This Decision by partisan Judges deemed the unconstitutional expansion of the Absentee Ballot process was ‘limited’. In this context, ‘limited’ included every voter in Connecticut as eligible to vote Absentee in contradiction to our State Constitution.

See the Fight Voter Fraud Brief and the Supreme Court Decision in this post:

“Although the plaintiffs have identified concerns of election security and disenfranchisement that might arise from hypothetical lapses on the part of election officials or the voter during the absentee ballot process, Executive Order No. 7QQ nevertheless represents a considered judgment by our political branches that the limited expansion of absentee voting is an appropriate measure to protect public health and suffrage rights during the exceptional circumstance of a pandemic, the likes of which have not been seen in more than one century. Put differently, our political branches acted to protect the critical constitutional right to vote while accommodating public health directives not to congregate, an act that was consistent with the text of article sixth, § 7, the plain language of which permits absentee balloting for far less serious reasons, such as voluntary absences from town for leisure activities.”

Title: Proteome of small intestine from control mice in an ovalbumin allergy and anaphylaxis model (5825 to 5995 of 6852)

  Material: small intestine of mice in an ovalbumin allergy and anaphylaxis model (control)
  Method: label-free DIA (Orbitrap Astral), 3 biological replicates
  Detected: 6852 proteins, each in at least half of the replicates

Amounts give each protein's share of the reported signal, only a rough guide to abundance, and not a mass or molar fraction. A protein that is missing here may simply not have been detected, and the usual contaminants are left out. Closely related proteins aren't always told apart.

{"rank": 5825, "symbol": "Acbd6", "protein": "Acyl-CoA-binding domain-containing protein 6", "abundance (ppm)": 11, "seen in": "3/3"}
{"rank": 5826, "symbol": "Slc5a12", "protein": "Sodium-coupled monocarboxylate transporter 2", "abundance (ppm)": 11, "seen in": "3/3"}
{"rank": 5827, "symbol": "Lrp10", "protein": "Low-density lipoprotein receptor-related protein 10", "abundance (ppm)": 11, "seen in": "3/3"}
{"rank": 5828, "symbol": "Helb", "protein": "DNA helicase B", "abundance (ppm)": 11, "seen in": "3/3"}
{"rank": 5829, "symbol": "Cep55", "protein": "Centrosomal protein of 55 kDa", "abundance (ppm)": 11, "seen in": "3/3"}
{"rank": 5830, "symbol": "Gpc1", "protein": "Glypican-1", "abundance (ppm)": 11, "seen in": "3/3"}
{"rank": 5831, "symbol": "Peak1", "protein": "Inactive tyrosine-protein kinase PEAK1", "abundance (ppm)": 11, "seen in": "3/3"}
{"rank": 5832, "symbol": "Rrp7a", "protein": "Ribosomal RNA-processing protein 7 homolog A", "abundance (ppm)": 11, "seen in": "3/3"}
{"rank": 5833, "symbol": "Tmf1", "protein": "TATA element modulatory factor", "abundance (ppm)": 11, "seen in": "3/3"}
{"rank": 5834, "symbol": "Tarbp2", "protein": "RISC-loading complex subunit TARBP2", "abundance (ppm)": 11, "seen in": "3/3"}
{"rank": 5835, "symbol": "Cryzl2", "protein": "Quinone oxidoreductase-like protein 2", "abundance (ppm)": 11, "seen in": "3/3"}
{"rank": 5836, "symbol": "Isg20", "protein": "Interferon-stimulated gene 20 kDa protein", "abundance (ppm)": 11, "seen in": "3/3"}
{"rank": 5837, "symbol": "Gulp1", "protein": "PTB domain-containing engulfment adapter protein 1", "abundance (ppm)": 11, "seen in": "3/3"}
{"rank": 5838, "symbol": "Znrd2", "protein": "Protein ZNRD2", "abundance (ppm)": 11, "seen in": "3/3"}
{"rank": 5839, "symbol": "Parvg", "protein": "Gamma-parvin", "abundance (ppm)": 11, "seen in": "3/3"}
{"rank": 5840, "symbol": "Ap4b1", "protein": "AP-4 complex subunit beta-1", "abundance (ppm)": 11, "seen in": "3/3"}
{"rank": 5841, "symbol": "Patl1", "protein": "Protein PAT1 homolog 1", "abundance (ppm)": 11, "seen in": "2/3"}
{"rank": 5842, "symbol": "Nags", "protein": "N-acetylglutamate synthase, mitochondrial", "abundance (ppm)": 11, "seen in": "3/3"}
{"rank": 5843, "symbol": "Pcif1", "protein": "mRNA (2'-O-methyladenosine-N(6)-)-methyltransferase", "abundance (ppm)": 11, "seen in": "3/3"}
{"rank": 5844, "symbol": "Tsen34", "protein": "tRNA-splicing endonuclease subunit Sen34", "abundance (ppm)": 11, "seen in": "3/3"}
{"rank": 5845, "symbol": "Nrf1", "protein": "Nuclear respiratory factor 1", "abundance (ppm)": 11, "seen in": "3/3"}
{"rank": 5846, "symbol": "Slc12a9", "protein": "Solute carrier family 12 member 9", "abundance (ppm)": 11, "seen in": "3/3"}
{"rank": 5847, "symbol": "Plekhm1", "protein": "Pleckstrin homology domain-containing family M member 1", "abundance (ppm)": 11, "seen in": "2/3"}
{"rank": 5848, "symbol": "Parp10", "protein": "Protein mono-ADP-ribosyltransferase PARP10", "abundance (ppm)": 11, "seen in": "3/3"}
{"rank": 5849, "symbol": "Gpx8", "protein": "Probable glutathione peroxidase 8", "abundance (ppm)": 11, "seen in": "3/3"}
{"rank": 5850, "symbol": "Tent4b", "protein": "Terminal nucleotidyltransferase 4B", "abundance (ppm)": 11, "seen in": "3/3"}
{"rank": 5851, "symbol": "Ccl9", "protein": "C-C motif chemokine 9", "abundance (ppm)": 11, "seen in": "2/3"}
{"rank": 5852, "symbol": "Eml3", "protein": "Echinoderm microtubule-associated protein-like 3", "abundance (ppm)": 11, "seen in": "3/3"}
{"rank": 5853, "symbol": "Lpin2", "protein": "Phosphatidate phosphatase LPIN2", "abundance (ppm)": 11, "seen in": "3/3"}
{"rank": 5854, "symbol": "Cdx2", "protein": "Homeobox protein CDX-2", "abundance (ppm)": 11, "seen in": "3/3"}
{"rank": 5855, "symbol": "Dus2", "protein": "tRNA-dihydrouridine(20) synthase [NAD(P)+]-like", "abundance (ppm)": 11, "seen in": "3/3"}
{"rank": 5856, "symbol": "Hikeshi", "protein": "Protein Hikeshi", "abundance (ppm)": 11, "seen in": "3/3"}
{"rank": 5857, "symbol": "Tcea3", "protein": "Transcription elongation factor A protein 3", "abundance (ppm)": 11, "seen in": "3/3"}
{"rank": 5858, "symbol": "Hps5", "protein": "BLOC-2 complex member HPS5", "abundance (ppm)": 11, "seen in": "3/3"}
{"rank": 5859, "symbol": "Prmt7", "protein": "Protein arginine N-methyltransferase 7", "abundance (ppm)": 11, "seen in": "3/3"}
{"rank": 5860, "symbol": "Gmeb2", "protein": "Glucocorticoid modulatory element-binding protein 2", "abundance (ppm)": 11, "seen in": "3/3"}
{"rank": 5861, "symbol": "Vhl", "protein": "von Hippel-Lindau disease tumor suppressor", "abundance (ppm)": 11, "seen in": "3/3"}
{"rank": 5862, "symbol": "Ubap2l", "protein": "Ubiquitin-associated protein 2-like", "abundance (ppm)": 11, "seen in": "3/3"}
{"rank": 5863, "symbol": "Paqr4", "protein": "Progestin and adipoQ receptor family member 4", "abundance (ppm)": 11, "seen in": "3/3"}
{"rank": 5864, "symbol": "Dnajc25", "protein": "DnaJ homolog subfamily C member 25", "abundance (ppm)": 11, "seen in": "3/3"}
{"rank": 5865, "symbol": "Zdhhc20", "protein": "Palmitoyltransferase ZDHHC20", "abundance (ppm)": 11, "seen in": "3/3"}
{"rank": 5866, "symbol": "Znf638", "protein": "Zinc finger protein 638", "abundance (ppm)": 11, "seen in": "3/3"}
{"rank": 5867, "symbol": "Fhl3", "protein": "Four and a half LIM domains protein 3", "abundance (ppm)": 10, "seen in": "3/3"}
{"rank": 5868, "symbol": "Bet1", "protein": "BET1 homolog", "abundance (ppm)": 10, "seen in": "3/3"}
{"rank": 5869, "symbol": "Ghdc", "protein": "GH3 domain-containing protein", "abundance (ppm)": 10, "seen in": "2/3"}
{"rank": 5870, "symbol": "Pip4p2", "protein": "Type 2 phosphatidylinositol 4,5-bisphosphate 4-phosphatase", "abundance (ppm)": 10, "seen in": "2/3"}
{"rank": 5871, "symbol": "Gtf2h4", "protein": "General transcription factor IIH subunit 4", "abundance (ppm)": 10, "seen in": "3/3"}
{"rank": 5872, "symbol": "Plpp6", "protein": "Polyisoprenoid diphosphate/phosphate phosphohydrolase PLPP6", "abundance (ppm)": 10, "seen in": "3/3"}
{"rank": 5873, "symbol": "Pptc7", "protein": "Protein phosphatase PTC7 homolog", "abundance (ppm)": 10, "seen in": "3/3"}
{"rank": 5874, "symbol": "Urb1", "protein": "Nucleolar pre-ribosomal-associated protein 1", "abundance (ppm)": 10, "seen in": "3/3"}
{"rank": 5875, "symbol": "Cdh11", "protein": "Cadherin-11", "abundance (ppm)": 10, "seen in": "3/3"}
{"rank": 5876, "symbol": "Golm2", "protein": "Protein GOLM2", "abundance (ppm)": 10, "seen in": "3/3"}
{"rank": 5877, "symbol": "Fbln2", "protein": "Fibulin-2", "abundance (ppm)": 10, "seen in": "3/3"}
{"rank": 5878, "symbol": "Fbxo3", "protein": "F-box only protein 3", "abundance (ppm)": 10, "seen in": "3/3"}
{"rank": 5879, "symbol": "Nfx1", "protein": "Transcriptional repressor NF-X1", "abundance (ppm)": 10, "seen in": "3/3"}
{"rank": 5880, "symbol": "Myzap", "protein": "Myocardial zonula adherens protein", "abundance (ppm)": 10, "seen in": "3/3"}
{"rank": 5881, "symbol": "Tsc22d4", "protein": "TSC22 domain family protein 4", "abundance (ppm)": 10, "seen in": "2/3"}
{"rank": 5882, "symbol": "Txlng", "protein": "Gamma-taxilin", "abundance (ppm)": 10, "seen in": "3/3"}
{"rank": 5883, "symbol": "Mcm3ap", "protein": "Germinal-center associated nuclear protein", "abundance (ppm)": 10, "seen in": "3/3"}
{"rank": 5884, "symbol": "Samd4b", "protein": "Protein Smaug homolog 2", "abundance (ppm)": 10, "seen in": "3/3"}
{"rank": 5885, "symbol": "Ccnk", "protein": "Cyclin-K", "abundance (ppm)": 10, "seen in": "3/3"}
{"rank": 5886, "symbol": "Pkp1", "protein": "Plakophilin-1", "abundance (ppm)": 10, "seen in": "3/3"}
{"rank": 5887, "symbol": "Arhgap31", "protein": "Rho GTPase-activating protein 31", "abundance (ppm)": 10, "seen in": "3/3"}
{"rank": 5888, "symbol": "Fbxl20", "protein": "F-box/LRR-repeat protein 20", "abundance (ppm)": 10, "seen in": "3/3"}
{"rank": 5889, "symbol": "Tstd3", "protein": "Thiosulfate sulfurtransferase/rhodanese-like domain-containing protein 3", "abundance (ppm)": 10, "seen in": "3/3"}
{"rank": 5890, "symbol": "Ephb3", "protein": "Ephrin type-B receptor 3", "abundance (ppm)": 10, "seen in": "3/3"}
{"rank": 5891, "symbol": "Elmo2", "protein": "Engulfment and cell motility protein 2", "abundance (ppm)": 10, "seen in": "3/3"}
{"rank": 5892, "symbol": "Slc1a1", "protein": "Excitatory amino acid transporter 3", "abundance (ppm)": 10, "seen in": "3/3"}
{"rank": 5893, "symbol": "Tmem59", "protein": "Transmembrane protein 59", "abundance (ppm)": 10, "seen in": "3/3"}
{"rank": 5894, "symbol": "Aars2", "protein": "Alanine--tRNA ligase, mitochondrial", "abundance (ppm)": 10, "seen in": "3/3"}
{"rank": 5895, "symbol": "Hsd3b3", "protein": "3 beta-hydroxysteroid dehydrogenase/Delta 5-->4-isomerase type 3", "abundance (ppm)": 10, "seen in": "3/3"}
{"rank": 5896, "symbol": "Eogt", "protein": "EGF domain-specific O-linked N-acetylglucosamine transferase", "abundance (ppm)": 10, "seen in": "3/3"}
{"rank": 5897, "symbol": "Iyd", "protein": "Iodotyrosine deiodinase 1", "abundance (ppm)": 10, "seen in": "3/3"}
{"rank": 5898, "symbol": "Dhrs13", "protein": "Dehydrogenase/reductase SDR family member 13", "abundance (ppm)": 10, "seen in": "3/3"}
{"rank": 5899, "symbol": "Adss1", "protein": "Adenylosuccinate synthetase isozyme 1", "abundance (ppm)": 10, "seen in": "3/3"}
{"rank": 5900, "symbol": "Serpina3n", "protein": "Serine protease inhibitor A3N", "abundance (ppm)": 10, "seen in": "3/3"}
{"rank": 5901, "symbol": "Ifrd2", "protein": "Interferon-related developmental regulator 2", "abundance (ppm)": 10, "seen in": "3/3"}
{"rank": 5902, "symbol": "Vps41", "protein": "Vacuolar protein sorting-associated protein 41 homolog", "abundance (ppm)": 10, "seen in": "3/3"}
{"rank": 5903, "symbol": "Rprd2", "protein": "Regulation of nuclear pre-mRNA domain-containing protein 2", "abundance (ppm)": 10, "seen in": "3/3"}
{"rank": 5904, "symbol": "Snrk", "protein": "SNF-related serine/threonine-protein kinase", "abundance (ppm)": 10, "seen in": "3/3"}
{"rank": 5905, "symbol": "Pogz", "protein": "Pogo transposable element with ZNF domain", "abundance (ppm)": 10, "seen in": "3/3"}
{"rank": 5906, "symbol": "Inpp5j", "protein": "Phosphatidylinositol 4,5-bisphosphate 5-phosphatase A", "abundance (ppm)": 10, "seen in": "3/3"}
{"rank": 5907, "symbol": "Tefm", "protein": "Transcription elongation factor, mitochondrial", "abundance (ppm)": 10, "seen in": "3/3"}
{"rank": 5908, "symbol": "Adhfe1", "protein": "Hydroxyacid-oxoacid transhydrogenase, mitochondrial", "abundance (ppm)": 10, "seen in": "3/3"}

The Legal Complaint

Court Brief Fay Gilmer Anderson Griffin v Merrill Supreme Court Brief SC 20486

Amicus Brief – In support of our lawsuit – Public Interest Legal Foundation

PILF Amicus Brief Fay v. Merrill 7.17.20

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Fight Voter Fraud, Inc. Takes Groundbreaking Election Integrity Case to Connecticut Supreme Court

Fight Voter Fraud, Inc. Takes Groundbreaking Election Integrity Case to Connecticut Supreme Court

As we prepare for our day in court, FVF, Inc. remains resolute in representing the interests and will of the American people. Our pursuit is not one of mischaracterized “vigilante justice” but of fairness and accountability within our electoral system. We are confident in our position and look forward to the opportunity to present our case before the Connecticut Supreme Court. Thomas Jefferson once said, “The price of freedom is eternal vigilance.”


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